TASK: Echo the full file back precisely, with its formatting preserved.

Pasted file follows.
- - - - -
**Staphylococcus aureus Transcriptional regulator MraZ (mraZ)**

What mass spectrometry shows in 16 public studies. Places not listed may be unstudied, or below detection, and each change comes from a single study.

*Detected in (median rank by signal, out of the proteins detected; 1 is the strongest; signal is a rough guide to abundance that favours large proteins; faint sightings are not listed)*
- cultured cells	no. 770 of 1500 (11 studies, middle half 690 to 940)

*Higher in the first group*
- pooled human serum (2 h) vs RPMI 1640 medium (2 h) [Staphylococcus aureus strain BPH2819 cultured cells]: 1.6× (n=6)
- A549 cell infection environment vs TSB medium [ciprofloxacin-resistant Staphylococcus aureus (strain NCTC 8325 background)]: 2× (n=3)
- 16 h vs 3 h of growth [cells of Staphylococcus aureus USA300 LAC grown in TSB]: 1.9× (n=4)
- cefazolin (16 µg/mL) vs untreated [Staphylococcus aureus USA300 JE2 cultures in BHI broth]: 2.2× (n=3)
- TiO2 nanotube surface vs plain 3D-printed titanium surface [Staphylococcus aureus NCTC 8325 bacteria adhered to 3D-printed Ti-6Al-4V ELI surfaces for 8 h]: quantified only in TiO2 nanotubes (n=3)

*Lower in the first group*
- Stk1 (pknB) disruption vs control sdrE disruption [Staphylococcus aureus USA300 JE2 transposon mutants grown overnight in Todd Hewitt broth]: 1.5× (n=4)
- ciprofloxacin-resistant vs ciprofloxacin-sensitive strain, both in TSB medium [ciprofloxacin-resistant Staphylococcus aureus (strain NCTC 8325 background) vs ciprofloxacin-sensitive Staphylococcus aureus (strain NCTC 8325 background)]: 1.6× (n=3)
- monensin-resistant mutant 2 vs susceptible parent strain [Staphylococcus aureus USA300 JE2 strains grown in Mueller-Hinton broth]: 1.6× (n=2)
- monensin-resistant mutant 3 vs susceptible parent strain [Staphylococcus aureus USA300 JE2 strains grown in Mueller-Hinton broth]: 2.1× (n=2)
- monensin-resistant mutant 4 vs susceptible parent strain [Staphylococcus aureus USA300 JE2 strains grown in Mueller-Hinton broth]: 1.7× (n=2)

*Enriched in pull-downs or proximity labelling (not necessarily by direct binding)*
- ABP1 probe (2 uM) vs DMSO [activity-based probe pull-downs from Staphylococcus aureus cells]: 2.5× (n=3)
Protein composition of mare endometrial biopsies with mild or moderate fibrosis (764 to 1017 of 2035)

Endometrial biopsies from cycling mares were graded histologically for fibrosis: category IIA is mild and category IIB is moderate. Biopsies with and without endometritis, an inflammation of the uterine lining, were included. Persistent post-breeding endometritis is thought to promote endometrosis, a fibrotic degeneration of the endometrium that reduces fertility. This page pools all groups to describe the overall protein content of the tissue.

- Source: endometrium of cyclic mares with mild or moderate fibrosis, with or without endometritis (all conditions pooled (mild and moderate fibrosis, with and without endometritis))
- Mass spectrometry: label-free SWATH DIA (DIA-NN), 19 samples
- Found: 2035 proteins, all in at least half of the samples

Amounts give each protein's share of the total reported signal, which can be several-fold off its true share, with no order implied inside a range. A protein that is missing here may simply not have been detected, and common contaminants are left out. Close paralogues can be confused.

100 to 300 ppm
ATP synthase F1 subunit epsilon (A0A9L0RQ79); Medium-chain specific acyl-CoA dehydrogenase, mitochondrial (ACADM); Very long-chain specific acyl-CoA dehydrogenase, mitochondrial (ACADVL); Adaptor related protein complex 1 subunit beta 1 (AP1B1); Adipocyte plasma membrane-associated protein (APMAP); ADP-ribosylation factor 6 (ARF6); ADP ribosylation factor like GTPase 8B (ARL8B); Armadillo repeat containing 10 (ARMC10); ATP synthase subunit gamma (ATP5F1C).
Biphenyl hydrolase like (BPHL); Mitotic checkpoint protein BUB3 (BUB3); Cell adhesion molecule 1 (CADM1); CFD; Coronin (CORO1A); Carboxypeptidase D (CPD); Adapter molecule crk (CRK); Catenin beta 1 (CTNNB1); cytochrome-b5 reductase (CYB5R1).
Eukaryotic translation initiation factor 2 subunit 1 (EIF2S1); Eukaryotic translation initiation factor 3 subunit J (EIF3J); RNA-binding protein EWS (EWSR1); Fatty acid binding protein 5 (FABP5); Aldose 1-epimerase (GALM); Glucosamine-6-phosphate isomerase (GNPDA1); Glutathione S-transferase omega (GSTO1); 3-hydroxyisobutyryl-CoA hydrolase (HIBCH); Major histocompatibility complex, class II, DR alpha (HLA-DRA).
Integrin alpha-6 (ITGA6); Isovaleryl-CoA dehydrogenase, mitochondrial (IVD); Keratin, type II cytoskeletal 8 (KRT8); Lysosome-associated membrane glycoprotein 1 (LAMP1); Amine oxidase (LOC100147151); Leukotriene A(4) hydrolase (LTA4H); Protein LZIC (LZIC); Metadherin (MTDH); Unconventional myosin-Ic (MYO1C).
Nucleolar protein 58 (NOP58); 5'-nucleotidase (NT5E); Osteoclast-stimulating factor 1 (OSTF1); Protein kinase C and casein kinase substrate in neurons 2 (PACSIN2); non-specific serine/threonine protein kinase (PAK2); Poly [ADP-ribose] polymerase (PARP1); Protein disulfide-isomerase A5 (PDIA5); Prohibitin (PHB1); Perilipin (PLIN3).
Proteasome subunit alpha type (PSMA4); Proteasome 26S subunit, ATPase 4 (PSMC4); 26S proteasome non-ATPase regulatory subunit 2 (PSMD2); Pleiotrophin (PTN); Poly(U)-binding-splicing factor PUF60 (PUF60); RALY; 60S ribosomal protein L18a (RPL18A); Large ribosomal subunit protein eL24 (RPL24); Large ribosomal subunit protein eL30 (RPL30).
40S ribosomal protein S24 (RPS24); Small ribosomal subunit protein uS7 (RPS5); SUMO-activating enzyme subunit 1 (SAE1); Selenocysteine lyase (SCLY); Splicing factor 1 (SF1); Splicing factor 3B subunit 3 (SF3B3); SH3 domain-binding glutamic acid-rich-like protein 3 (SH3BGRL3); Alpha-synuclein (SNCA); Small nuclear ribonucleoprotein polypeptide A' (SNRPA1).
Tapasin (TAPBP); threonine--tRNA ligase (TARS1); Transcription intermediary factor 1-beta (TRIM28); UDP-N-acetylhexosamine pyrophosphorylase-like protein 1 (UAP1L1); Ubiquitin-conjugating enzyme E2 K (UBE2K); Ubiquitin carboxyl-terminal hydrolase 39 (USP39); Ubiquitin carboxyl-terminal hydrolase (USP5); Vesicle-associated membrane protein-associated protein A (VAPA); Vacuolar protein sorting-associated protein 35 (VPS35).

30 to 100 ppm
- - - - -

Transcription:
**Staphylococcus aureus Transcriptional regulator MraZ (mraZ)**

What mass spectrometry shows in 16 public studies. Places not listed may be unstudied, or below detection, and each change comes from a single study.

*Detected in (median rank by signal, out of the proteins detected; 1 is the strongest; signal is a rough guide to abundance that favours large proteins; faint sightings are not listed)*
- cultured cells	no. 770 of 1500 (11 studies, middle half 690 to 940)

*Higher in the first group*
- pooled human serum (2 h) vs RPMI 1640 medium (2 h) [Staphylococcus aureus strain BPH2819 cultured cells]: 1.6× (n=6)
- A549 cell infection environment vs TSB medium [ciprofloxacin-resistant Staphylococcus aureus (strain NCTC 8325 background)]: 2× (n=3)
- 16 h vs 3 h of growth [cells of Staphylococcus aureus USA300 LAC grown in TSB]: 1.9× (n=4)
- cefazolin (16 µg/mL) vs untreated [Staphylococcus aureus USA300 JE2 cultures in BHI broth]: 2.2× (n=3)
- TiO2 nanotube surface vs plain 3D-printed titanium surface [Staphylococcus aureus NCTC 8325 bacteria adhered to 3D-printed Ti-6Al-4V ELI surfaces for 8 h]: quantified only in TiO2 nanotubes (n=3)

*Lower in the first group*
- Stk1 (pknB) disruption vs control sdrE disruption [Staphylococcus aureus USA300 JE2 transposon mutants grown overnight in Todd Hewitt broth]: 1.5× (n=4)
- ciprofloxacin-resistant vs ciprofloxacin-sensitive strain, both in TSB medium [ciprofloxacin-resistant Staphylococcus aureus (strain NCTC 8325 background) vs ciprofloxacin-sensitive Staphylococcus aureus (strain NCTC 8325 background)]: 1.6× (n=3)
- monensin-resistant mutant 2 vs susceptible parent strain [Staphylococcus aureus USA300 JE2 strains grown in Mueller-Hinton broth]: 1.6× (n=2)
- monensin-resistant mutant 3 vs susceptible parent strain [Staphylococcus aureus USA300 JE2 strains grown in Mueller-Hinton broth]: 2.1× (n=2)
- monensin-resistant mutant 4 vs susceptible parent strain [Staphylococcus aureus USA300 JE2 strains grown in Mueller-Hinton broth]: 1.7× (n=2)

*Enriched in pull-downs or proximity labelling (not necessarily by direct binding)*
- ABP1 probe (2 uM) vs DMSO [activity-based probe pull-downs from Staphylococcus aureus cells]: 2.5× (n=3)
Protein composition of mare endometrial biopsies with mild or moderate fibrosis (764 to 1017 of 2035)

Endometrial biopsies from cycling mares were graded histologically for fibrosis: category IIA is mild and category IIB is moderate. Biopsies with and without endometritis, an inflammation of the uterine lining, were included. Persistent post-breeding endometritis is thought to promote endometrosis, a fibrotic degeneration of the endometrium that reduces fertility. This page pools all groups to describe the overall protein content of the tissue.

- Source: endometrium of cyclic mares with mild or moderate fibrosis, with or without endometritis (all conditions pooled (mild and moderate fibrosis, with and without endometritis))
- Mass spectrometry: label-free SWATH DIA (DIA-NN), 19 samples
- Found: 2035 proteins, all in at least half of the samples

Amounts give each protein's share of the total reported signal, which can be several-fold off its true share, with no order implied inside a range. A protein that is missing here may simply not have been detected, and common contaminants are left out. Close paralogues can be confused.

100 to 300 ppm
ATP synthase F1 subunit epsilon (A0A9L0RQ79); Medium-chain specific acyl-CoA dehydrogenase, mitochondrial (ACADM); Very long-chain specific acyl-CoA dehydrogenase, mitochondrial (ACADVL); Adaptor related protein complex 1 subunit beta 1 (AP1B1); Adipocyte plasma membrane-associated protein (APMAP); ADP-ribosylation factor 6 (ARF6); ADP ribosylation factor like GTPase 8B (ARL8B); Armadillo repeat containing 10 (ARMC10); ATP synthase subunit gamma (ATP5F1C).
Biphenyl hydrolase like (BPHL); Mitotic checkpoint protein BUB3 (BUB3); Cell adhesion molecule 1 (CADM1); CFD; Coronin (CORO1A); Carboxypeptidase D (CPD); Adapter molecule crk (CRK); Catenin beta 1 (CTNNB1); cytochrome-b5 reductase (CYB5R1).
Eukaryotic translation initiation factor 2 subunit 1 (EIF2S1); Eukaryotic translation initiation factor 3 subunit J (EIF3J); RNA-binding protein EWS (EWSR1); Fatty acid binding protein 5 (FABP5); Aldose 1-epimerase (GALM); Glucosamine-6-phosphate isomerase (GNPDA1); Glutathione S-transferase omega (GSTO1); 3-hydroxyisobutyryl-CoA hydrolase (HIBCH); Major histocompatibility complex, class II, DR alpha (HLA-DRA).
Integrin alpha-6 (ITGA6); Isovaleryl-CoA dehydrogenase, mitochondrial (IVD); Keratin, type II cytoskeletal 8 (KRT8); Lysosome-associated membrane glycoprotein 1 (LAMP1); Amine oxidase (LOC100147151); Leukotriene A(4) hydrolase (LTA4H); Protein LZIC (LZIC); Metadherin (MTDH); Unconventional myosin-Ic (MYO1C).
Nucleolar protein 58 (NOP58); 5'-nucleotidase (NT5E); Osteoclast-stimulating factor 1 (OSTF1); Protein kinase C and casein kinase substrate in neurons 2 (PACSIN2); non-specific serine/threonine protein kinase (PAK2); Poly [ADP-ribose] polymerase (PARP1); Protein disulfide-isomerase A5 (PDIA5); Prohibitin (PHB1); Perilipin (PLIN3).
Proteasome subunit alpha type (PSMA4); Proteasome 26S subunit, ATPase 4 (PSMC4); 26S proteasome non-ATPase regulatory subunit 2 (PSMD2); Pleiotrophin (PTN); Poly(U)-binding-splicing factor PUF60 (PUF60); RALY; 60S ribosomal protein L18a (RPL18A); Large ribosomal subunit protein eL24 (RPL24); Large ribosomal subunit protein eL30 (RPL30).
40S ribosomal protein S24 (RPS24); Small ribosomal subunit protein uS7 (RPS5); SUMO-activating enzyme subunit 1 (SAE1); Selenocysteine lyase (SCLY); Splicing factor 1 (SF1); Splicing factor 3B subunit 3 (SF3B3); SH3 domain-binding glutamic acid-rich-like protein 3 (SH3BGRL3); Alpha-synuclein (SNCA); Small nuclear ribonucleoprotein polypeptide A' (SNRPA1).
Tapasin (TAPBP); threonine--tRNA ligase (TARS1); Transcription intermediary factor 1-beta (TRIM28); UDP-N-acetylhexosamine pyrophosphorylase-like protein 1 (UAP1L1); Ubiquitin-conjugating enzyme E2 K (UBE2K); Ubiquitin carboxyl-terminal hydrolase 39 (USP39); Ubiquitin carboxyl-terminal hydrolase (USP5); Vesicle-associated membrane protein-associated protein A (VAPA); Vacuolar protein sorting-associated protein 35 (VPS35).

30 to 100 ppm